Baltimore Takes On Cruelty to Dogs, Cats

City officials and animal advocacy groups form a task force to fight animal cruelty.

In the wake of the burning deaths of a dog and two cats, Baltimore city officials and animal advocacy groups, including the American Society for the Prevention of Cruelty to Animals (ASPCA), have teamed up to create an Anti-Animal Abuse Task Force. The task force, unveiled July 8, is charged with helping the city of Baltimore prevent and prosecute animal cruelty.

“The protection and safety of animals in the city of Baltimore is an important concern,” Baltimore Mayor Sheila Dixon said in a statement. “This is more than a legal issue. This is a community issue. If you improve animal welfare in a community, you improve public safety for everyone.”

In June, Baltimore police charged two teenagers with allegedly dousing a pit bull with gasoline and setting him on fire. The dog had to be euthanized due to the severity of his injuries, according to reports. Two cats were reportedly burned to death in June.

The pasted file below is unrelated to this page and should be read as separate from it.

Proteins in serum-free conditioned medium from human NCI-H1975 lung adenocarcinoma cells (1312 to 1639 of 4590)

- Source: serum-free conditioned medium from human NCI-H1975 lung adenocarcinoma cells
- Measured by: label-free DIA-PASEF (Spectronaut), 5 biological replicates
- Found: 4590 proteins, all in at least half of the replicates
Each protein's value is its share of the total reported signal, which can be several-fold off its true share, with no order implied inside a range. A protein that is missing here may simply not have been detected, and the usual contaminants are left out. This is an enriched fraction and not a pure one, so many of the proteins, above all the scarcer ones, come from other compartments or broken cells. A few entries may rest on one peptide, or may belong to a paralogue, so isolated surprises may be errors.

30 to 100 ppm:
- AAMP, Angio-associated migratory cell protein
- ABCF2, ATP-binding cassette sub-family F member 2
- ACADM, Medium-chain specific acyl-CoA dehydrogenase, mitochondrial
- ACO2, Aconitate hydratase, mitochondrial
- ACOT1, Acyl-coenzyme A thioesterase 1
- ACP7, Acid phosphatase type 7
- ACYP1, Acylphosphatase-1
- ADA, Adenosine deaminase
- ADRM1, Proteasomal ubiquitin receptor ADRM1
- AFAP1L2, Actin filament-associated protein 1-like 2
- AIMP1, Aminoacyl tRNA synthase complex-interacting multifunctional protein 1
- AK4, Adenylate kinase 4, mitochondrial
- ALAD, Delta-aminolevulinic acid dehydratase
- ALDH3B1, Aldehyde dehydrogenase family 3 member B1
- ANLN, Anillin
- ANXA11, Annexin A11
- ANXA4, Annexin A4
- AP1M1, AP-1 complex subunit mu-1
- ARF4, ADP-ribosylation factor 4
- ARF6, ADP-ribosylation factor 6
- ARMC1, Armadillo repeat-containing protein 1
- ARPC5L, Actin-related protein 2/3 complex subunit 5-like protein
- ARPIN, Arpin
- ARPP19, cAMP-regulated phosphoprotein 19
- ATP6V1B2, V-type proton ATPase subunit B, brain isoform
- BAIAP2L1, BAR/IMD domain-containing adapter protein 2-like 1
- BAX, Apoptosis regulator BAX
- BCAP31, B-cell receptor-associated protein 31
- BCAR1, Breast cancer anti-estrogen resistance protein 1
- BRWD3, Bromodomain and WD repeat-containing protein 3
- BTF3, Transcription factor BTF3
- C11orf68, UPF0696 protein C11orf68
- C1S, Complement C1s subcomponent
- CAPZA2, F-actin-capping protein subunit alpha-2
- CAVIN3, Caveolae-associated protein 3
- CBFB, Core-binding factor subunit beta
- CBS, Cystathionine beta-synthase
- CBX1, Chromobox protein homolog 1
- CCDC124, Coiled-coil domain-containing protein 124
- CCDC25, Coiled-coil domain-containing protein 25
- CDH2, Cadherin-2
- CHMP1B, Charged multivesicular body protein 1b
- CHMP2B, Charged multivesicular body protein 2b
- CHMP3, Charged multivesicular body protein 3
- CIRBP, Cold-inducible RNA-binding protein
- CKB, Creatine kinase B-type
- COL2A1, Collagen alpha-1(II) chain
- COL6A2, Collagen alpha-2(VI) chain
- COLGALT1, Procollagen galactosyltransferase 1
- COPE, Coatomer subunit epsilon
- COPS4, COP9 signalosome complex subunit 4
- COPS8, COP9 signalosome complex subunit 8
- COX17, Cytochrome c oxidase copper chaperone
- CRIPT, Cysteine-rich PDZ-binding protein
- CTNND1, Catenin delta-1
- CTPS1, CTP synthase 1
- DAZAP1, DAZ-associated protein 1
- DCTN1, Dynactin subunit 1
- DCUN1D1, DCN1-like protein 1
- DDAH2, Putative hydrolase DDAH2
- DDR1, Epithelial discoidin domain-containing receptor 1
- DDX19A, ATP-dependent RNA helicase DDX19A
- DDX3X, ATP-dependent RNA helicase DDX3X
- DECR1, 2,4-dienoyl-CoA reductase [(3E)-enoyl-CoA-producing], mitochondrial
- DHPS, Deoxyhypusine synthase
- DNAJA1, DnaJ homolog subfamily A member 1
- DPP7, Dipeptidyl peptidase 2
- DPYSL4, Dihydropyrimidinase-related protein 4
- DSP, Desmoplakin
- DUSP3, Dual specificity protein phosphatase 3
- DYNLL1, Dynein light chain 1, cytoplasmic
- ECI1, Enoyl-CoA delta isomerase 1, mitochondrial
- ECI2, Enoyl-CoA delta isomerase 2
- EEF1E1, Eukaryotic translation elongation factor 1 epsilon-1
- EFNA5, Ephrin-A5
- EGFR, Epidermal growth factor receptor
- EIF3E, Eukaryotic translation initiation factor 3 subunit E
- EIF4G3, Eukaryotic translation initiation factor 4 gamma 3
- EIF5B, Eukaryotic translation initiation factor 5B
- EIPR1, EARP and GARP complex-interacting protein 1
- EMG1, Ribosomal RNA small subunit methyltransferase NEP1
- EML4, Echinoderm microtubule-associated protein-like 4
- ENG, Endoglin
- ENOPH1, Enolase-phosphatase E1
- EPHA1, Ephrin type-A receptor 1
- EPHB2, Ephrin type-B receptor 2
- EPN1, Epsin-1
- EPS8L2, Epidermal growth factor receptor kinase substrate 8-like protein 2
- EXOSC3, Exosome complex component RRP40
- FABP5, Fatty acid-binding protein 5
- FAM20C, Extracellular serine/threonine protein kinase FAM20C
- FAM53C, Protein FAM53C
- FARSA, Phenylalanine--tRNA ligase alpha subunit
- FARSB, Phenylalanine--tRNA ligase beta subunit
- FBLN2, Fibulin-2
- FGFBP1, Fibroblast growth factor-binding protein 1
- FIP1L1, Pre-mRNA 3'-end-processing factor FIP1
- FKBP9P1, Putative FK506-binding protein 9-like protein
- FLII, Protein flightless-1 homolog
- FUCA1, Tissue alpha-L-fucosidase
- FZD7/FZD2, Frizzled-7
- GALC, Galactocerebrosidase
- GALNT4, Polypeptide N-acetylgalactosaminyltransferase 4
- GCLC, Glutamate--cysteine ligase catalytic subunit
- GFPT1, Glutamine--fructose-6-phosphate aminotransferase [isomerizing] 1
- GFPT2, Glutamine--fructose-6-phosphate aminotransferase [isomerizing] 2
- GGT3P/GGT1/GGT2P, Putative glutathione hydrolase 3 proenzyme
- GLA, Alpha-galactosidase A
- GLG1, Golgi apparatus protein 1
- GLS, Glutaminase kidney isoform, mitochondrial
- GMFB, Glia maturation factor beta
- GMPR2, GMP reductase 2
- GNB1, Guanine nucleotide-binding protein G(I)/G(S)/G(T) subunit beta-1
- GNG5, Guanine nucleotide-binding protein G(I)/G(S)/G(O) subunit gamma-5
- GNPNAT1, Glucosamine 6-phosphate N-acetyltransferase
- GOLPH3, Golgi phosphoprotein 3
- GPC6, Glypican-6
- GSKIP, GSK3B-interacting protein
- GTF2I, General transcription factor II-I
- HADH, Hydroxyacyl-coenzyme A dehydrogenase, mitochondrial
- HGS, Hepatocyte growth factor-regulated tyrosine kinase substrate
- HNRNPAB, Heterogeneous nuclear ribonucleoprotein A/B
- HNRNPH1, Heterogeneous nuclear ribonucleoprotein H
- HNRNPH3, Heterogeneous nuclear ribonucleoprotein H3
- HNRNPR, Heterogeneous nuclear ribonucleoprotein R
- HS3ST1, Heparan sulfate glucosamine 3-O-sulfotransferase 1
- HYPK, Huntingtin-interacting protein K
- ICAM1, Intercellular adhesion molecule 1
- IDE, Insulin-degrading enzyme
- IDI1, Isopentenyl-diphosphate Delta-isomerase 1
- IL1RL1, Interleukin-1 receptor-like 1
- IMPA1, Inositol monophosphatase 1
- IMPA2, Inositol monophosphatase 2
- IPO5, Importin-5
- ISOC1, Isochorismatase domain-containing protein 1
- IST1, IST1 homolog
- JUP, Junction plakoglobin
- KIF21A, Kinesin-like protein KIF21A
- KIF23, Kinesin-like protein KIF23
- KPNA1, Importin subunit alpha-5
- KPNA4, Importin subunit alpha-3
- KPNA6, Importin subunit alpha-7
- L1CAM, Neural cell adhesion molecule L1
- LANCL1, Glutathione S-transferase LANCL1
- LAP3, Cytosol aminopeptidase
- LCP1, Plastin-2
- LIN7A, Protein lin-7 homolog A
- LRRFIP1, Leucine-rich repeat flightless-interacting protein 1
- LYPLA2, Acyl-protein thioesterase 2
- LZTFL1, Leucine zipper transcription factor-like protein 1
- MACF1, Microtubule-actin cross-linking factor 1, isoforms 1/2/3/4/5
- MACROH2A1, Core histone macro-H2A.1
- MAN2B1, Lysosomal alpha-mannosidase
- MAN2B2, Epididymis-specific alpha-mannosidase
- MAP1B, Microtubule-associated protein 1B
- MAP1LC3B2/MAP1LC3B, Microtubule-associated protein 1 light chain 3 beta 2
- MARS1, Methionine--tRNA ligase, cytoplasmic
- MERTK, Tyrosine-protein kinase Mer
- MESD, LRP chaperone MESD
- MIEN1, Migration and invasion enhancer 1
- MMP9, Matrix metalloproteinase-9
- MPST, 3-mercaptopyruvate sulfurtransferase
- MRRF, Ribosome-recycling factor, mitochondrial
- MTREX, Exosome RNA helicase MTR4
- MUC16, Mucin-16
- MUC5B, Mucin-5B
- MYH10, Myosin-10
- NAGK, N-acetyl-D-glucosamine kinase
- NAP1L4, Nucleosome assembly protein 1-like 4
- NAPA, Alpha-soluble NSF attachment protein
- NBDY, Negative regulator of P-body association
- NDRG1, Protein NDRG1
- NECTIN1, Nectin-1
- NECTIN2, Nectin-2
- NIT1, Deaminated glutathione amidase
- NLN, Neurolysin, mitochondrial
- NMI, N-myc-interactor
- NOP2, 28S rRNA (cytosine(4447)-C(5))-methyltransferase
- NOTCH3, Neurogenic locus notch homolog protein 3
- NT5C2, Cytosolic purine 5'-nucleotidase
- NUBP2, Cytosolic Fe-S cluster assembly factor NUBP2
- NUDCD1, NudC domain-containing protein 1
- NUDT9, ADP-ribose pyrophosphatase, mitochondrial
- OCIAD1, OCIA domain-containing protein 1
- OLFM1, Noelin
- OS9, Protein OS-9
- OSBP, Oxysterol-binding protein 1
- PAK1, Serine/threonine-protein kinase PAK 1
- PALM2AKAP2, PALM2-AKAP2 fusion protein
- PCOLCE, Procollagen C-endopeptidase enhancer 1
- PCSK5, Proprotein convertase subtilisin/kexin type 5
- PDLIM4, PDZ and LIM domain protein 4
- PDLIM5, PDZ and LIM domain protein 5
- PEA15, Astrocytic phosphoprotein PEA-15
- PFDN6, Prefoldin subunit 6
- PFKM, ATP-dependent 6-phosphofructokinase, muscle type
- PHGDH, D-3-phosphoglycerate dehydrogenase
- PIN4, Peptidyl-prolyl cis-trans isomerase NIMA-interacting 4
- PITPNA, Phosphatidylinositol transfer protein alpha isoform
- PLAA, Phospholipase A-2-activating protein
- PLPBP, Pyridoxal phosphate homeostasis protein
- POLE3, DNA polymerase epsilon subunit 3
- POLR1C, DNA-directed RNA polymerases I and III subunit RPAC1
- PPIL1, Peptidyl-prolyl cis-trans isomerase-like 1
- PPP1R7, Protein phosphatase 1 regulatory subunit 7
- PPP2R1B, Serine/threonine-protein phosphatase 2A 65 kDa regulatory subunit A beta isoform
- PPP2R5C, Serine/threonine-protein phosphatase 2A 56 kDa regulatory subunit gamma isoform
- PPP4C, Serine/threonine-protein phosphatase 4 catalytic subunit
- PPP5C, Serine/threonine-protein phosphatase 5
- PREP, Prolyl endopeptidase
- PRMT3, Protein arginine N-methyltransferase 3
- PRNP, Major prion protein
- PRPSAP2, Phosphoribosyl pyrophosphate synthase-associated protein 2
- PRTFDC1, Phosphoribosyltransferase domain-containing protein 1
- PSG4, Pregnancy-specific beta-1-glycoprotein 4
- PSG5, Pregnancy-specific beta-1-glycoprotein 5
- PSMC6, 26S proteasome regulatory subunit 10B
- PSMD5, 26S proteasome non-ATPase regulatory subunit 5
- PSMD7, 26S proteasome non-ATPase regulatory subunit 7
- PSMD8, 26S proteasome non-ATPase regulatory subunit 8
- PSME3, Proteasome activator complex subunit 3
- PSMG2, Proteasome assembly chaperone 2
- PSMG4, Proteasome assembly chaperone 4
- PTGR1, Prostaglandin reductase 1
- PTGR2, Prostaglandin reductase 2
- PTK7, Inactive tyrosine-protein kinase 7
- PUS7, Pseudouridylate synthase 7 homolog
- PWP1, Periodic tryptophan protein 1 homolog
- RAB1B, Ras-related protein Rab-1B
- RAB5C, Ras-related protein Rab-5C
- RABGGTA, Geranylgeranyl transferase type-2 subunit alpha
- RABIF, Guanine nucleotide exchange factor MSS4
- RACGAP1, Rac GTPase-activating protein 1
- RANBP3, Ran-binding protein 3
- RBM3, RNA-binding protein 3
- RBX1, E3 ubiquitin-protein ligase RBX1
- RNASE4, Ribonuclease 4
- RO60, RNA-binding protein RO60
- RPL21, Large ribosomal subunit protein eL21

The task force is expected to meet regularly over the next year to establish steps the city should take to combat animal cruelty. Recommendations are to be submitted to the mayor next summer.

“We have long recognized the dangerous potential for animal cruelty to lead to more serious crimes, and we look forward to working with the city of Baltimore to help put a stop to these violent injustices against animals,” said Randall Lockwood, vice president of anti-cruelty field services for the ASPCA.

Lockwood will sit on the task force along with representatives from the state attorney’s office, the city council, the mayor’s office, the Baltimore Animal Rescue and Care Center and the Maryland Society for the Prevention of Cruelty to Animals.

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